5. Japanese cult executions
Seven members of a Japanese cult have been executed for carrying out a deadly 1995 sarin gas attack on the Tokyo subway that left more than a dozen people dead and thousands injured. The leader of the Aum Shinrikyo cult, known as Shoko Asahara, had been in prison for 22 years before his death. Asahara founded Aum Shinrikyo in 1984 and quickly attracted thousands of disciples with his religious teachings, new-age tactics and forecasts of a nuclear apocalypse that would turn Japan into a wasteland. The cult is linked to other attacks, but the 1995 gas attack was the most deadly and infamous.
That's how long it's been since the US has said exactly how many kids separated from their families at the border are in custody. According to a US district judge's ruling, today is the deadline for officials to make sure every separated parent has a way to contact their child. By July 10, children younger than 5 must be reunited with their parents. And by July 26, all children should be reunited with their parents.
Former MSNBC host Ed Schultz has died
The broadcaster most recently anchored a show on RT America. He was 64.
Why people get headaches looking at buildings
Inexplicably, this article is topped with a big ol' picture of a building, so ...
The Postal Service has to pay $3.5 million to a sculptor because it styled a stamp after his replica Statute of Liberty and not the real one
Newlyweds escape falling tree branch while recording wedding video
That's either a very GOOD sign or a very BAD sign.
A giant Donald Trump baby balloon will fly near Parliament during Trump's visit next week to the UK
Look, up in the sky! It's a bird, it's a plane, it's a ... giant diapered rendering of the US President!
Seattle became the latest US city to ban certain plastic items from food service businesses. Which of the following are NOT included in the ban?
d) cocktail picks
Play Total Recall: The CNN news quiz to see if you're right.
You can also find a version of the quiz on your Amazon devices! Just say, "Alexa, ask CNN for a quiz."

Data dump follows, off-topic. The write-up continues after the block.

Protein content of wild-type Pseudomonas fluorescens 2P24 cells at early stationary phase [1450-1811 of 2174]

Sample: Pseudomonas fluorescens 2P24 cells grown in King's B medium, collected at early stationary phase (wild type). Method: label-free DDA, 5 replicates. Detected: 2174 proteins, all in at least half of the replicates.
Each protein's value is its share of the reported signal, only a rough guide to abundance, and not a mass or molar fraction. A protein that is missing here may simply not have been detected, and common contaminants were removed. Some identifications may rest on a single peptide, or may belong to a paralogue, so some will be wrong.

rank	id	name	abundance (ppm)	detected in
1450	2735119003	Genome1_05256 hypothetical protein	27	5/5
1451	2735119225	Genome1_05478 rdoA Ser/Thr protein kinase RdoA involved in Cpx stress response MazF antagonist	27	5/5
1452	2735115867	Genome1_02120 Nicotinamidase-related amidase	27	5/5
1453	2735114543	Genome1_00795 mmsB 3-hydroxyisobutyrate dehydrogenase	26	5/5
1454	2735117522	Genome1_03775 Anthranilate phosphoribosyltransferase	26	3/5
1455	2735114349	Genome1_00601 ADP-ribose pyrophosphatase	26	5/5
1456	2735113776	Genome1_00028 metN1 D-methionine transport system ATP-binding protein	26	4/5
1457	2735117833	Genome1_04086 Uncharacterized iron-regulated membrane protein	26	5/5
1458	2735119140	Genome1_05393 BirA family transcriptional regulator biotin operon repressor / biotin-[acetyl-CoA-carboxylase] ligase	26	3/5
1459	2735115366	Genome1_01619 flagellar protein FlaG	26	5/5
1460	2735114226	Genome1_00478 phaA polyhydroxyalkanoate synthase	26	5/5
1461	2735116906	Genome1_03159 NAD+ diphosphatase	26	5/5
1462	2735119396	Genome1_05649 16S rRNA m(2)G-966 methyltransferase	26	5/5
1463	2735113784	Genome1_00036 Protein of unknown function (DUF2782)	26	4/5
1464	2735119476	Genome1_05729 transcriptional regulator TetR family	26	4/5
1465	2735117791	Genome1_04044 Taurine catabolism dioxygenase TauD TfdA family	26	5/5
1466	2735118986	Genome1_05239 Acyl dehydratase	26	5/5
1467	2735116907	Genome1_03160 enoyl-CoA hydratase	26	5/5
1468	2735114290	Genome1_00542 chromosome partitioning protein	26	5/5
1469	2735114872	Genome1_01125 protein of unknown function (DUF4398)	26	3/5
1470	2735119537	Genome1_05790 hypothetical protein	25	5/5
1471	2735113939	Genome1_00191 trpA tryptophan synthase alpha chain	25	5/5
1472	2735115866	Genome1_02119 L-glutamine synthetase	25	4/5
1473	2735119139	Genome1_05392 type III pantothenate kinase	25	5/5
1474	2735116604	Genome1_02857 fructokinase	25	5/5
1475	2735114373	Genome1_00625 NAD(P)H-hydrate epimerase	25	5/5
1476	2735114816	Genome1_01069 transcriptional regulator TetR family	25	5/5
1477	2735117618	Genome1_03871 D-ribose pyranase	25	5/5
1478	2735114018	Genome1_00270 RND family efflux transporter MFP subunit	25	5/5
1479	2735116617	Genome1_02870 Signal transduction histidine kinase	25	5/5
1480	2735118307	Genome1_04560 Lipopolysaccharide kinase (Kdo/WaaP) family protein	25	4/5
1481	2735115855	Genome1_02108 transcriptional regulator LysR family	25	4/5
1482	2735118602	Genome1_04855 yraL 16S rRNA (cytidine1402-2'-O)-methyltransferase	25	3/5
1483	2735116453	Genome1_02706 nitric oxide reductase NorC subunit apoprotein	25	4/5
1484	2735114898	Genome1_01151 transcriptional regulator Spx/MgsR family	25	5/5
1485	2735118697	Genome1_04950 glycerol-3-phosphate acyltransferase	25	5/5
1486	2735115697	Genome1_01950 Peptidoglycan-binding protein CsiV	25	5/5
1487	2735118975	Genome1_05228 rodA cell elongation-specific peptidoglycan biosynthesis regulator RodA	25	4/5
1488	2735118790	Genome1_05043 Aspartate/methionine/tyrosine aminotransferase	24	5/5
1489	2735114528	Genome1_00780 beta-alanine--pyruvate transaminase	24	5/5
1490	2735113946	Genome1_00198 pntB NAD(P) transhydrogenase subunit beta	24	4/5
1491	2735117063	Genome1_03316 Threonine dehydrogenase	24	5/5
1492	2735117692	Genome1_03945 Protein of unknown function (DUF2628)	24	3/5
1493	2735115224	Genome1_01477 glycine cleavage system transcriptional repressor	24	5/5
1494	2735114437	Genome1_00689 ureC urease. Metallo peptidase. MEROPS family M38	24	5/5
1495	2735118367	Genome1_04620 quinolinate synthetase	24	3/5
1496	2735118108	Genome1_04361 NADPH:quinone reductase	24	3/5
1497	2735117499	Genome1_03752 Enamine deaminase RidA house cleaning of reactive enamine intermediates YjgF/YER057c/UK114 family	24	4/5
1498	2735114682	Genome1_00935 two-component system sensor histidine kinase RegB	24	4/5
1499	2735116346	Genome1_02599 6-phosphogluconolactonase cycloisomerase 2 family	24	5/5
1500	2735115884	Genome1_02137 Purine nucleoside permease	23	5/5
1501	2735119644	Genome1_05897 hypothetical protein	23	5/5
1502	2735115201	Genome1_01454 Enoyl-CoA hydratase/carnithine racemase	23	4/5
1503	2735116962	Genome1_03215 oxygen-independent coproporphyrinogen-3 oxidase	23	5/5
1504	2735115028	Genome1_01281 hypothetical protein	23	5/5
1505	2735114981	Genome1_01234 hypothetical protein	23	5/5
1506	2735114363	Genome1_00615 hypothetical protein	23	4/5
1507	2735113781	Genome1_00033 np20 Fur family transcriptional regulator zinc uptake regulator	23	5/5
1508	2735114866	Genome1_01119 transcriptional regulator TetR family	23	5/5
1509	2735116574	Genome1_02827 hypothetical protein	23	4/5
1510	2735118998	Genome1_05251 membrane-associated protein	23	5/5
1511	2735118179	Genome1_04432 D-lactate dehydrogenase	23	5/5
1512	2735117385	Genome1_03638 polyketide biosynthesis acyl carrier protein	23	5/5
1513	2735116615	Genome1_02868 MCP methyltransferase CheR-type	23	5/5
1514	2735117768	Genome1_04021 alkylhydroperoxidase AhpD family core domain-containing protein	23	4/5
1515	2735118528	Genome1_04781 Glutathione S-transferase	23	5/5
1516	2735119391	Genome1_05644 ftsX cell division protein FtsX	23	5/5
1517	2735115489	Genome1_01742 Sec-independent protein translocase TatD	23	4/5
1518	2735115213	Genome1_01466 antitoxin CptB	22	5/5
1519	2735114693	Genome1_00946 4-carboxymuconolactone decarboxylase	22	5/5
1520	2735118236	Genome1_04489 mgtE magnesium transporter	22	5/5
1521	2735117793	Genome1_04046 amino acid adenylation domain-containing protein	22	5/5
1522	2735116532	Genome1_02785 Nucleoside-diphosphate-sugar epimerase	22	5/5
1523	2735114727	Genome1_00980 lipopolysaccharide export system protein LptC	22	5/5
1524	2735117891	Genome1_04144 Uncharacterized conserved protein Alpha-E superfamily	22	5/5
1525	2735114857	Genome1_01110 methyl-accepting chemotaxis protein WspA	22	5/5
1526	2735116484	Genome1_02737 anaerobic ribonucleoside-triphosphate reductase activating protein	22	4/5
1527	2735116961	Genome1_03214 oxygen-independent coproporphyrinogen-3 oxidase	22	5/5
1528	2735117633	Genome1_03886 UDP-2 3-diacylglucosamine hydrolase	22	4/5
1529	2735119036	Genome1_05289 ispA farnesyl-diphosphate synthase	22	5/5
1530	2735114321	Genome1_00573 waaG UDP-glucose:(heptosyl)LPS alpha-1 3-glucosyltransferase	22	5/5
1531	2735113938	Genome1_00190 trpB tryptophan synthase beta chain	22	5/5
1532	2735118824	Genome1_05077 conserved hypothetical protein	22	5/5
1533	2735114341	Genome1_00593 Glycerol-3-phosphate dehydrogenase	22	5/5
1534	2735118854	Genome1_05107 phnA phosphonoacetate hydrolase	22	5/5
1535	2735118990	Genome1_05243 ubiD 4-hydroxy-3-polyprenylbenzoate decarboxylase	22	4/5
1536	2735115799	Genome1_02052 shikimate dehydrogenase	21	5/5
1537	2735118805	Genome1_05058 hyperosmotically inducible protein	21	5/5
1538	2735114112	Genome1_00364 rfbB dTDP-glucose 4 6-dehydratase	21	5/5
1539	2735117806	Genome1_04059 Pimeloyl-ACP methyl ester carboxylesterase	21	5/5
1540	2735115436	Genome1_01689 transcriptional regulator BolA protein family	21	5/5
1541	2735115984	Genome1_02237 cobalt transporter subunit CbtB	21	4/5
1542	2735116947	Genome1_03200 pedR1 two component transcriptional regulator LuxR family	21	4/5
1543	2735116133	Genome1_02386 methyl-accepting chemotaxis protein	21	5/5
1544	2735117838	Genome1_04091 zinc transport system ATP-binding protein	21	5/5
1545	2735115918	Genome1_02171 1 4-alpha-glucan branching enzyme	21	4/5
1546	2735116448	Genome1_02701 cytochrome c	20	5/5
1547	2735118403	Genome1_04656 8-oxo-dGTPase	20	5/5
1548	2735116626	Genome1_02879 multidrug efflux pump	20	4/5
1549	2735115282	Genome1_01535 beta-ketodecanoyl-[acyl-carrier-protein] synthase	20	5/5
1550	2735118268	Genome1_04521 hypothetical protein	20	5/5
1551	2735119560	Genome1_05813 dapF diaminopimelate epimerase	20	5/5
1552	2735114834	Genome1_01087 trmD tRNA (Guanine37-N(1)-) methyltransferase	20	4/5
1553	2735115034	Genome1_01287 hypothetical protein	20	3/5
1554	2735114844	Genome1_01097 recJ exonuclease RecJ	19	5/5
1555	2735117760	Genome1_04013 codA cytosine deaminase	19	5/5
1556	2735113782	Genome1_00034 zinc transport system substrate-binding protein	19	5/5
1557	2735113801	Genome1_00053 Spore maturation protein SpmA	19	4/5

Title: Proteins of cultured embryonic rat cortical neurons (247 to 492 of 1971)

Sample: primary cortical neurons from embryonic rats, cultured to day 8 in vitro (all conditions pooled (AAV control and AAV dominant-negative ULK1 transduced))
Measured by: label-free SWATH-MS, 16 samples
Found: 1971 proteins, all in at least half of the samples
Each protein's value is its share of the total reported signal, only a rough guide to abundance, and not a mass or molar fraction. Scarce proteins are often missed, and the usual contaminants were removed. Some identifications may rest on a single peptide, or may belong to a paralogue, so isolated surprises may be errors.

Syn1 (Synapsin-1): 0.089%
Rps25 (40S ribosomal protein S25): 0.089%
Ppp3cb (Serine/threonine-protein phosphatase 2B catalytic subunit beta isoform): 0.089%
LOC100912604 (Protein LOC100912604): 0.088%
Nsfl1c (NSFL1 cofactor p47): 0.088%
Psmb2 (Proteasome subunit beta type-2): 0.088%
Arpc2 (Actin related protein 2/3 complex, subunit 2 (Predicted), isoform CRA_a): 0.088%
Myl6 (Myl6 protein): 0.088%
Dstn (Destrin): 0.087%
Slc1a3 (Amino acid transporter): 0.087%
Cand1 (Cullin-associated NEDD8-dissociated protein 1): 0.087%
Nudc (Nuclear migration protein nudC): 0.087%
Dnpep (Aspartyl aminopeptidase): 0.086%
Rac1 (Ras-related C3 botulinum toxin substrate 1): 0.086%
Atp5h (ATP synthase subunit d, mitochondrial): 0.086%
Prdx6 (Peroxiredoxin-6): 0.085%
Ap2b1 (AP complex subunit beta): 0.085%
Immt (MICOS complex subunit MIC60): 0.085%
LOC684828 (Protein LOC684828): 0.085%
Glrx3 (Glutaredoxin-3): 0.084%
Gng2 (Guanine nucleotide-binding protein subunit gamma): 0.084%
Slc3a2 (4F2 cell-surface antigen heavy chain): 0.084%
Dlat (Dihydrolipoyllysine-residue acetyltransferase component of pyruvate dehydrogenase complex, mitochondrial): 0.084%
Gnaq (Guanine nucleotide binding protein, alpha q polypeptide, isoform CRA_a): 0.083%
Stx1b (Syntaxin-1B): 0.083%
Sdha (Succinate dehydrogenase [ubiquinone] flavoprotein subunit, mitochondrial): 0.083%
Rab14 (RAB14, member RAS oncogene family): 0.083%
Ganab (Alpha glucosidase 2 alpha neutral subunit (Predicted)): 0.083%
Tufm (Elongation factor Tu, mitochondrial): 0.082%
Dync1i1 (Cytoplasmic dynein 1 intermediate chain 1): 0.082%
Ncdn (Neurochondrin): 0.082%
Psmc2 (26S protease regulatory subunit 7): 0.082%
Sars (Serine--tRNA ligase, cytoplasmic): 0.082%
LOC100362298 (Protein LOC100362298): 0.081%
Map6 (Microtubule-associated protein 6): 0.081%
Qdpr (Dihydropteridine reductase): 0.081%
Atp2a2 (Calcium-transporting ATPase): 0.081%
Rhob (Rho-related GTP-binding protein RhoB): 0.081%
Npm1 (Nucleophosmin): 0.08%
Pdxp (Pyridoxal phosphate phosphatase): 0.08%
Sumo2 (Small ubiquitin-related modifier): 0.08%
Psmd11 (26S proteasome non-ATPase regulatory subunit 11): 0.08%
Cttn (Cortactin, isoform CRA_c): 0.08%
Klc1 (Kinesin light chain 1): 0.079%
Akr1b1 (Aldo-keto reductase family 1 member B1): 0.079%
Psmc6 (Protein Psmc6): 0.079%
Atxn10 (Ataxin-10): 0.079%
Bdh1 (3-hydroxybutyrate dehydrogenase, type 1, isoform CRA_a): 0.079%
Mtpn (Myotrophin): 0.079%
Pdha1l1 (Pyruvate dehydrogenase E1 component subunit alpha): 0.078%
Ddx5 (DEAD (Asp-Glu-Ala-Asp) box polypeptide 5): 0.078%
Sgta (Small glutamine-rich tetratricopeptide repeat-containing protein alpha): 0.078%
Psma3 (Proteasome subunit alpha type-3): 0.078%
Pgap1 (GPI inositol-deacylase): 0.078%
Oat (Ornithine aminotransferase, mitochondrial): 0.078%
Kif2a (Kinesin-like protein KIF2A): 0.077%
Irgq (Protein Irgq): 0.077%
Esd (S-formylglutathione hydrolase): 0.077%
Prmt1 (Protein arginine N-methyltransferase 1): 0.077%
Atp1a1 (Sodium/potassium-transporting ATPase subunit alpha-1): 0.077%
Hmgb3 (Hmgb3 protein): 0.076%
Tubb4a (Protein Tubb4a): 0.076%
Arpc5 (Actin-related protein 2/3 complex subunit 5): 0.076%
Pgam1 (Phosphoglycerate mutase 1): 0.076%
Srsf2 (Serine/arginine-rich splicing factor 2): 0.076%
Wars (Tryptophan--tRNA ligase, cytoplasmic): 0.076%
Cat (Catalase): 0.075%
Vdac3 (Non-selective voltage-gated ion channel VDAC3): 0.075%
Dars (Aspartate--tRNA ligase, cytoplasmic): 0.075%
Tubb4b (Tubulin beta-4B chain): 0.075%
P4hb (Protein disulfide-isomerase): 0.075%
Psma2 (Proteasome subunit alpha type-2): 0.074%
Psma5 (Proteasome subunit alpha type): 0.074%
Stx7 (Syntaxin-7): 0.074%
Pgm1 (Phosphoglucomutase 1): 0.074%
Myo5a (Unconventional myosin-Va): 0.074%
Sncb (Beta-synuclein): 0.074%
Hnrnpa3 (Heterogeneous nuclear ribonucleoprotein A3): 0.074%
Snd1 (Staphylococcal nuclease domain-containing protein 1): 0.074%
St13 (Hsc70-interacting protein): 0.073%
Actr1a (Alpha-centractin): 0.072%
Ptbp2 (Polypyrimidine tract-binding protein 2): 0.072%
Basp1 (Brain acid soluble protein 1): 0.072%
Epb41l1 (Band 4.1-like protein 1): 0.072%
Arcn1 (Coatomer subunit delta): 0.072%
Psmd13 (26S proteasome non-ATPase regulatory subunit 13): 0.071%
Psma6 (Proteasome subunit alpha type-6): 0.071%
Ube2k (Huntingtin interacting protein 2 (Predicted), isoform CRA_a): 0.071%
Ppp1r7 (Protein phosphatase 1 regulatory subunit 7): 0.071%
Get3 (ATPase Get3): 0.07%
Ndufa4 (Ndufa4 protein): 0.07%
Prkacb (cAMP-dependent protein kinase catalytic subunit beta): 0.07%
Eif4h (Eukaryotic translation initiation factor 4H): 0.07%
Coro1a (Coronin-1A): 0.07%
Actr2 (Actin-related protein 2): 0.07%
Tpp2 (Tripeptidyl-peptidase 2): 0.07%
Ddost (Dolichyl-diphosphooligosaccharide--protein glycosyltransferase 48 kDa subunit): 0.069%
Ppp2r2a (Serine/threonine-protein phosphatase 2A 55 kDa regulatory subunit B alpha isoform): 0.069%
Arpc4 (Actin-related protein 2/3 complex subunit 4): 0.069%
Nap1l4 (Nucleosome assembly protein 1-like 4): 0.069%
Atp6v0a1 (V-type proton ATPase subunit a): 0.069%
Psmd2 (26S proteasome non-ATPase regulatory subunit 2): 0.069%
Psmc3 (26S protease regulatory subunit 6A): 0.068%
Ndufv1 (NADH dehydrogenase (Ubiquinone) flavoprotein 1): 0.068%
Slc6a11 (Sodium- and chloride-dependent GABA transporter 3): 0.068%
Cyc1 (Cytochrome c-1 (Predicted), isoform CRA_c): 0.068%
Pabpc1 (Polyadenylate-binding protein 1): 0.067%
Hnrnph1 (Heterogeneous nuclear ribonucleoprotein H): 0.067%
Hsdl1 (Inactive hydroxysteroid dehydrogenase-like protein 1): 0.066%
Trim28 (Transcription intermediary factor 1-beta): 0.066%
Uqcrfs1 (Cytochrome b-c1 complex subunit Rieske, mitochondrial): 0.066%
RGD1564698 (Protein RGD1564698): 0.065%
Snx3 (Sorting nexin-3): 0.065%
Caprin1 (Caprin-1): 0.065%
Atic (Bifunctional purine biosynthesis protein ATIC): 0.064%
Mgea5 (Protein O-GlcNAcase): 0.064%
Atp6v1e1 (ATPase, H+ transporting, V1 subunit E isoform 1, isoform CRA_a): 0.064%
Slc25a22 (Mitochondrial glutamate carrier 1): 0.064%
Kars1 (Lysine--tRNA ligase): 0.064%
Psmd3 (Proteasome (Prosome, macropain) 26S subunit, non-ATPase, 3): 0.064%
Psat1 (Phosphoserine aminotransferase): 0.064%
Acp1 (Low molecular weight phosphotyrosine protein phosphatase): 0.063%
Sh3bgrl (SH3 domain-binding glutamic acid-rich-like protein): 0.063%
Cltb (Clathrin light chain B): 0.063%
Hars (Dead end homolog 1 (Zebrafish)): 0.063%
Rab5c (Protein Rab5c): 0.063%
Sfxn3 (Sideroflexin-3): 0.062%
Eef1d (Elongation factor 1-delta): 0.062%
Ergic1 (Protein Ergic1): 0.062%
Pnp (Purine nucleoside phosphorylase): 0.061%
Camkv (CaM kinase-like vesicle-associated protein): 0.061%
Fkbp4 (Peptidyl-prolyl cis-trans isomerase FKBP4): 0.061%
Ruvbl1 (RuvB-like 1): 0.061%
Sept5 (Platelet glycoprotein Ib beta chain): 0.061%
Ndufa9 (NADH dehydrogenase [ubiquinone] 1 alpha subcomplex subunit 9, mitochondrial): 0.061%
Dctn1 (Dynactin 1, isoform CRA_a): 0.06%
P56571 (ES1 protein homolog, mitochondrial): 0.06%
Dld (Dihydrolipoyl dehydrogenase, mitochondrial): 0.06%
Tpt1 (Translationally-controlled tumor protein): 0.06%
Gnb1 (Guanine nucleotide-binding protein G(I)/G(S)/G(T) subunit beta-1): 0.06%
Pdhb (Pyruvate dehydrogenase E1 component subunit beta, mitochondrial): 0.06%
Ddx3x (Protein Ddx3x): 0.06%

"We'll take that little kit and say, we have to go it gently because we are in the Me Too generation, and we will very gently take that kit, slowly toss it (to her)."
President Donald Trump, mocking US Sen. Elizabeth Warren (and the #MeToo movement) by saying she should take a DNA test to prove her claim of Native American heritage
"I don't believe them at all. I believe him. Jim Jordan is one of the most outstanding people I've met since I've been in Washington. I believe him 100%."
President Donald Trump, emphatically supporting GOP Rep. Jim Jordan, who is accused by two former student athletes of knowingly overlooking the sexual abuse of wrestlers he coached at Ohio State University
HOW HYPE ARE YOU FOR THE WEEKEND!?!
Maybe it's just me, but old workout videos are truly gifts from the past. Now, go high-kick Friday's behind! (Click to view.)
- Ethics probes into Pruitt will continue despite resignation
- Top Pruitt aide resigning
- Liberals don't really care about Pruitt's ethics
- EPA Administrator Scott Pruitt resigns
- EPA chief Scott Pruitt resigns
- Lawmakers want probe of Pruitt's secret calendar
- Ethics office outlines concerns about EPA's Scott Pruitt
- Ethics watchdog wants EPA IG to expand Pruitt investigations
- Manchin, Leahy say Franken shouldn't have had to resign before Ethics probe
- Montana Democrats call for ethics probe of Rep. Greg Gianforte